Adopting warm season crops, like corn, in cool season areas, like Western Canada, takes time, patience and adaptation. The first crucial step is access to shorter season varieties, which we’ve got, but from there the nutrient/pest/harvest management trial and error learning has to follow.
Grain corn isn’t necessarily a brand new crop for many in Manitoba, but increased interest in the crop means that there are farmers trying the crop for the first time. (This isn’t a Manitoba phenomenon, either. Click here for a discussion on successful corn growing in Alberta.) For those new to the crop, and even for those very experienced, nitrogen management is a bit of a different beast than typical western Canadian crops. Achieving high yields with corn takes oodles of nutrients and precise planting. It’s a corp requiring intense management to achieve success.
In this podcast, David Franzen, soil scientist with North Dakota State University, lays out his most recent research in two parts. First, a discussion on the nutrient management challenges of growing corn in the north (hint: the differences vs. more southerly corn is related to soil type, not weather), and then walks us through the really neat part of his work: developing split N application rates based on GreenSeeker technology correlated to Manitoba and Northern Plain-specific growing conditions. Why is that so important? And what, as farmers who employ this technology, is the next step in fine-tuning N management? Listen below for those answers.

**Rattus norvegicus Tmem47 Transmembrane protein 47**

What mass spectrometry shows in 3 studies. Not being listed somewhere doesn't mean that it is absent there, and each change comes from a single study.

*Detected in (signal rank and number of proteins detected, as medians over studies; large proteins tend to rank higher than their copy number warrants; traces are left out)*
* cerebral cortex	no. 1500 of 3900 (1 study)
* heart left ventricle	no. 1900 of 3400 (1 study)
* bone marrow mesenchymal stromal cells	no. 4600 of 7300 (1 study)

For PDFs on Franzen’s work, click here.
The Agronomy Geeks podcast is brought to you by Cargill. Visit AskTheExpertNetwork.Ca to learn more.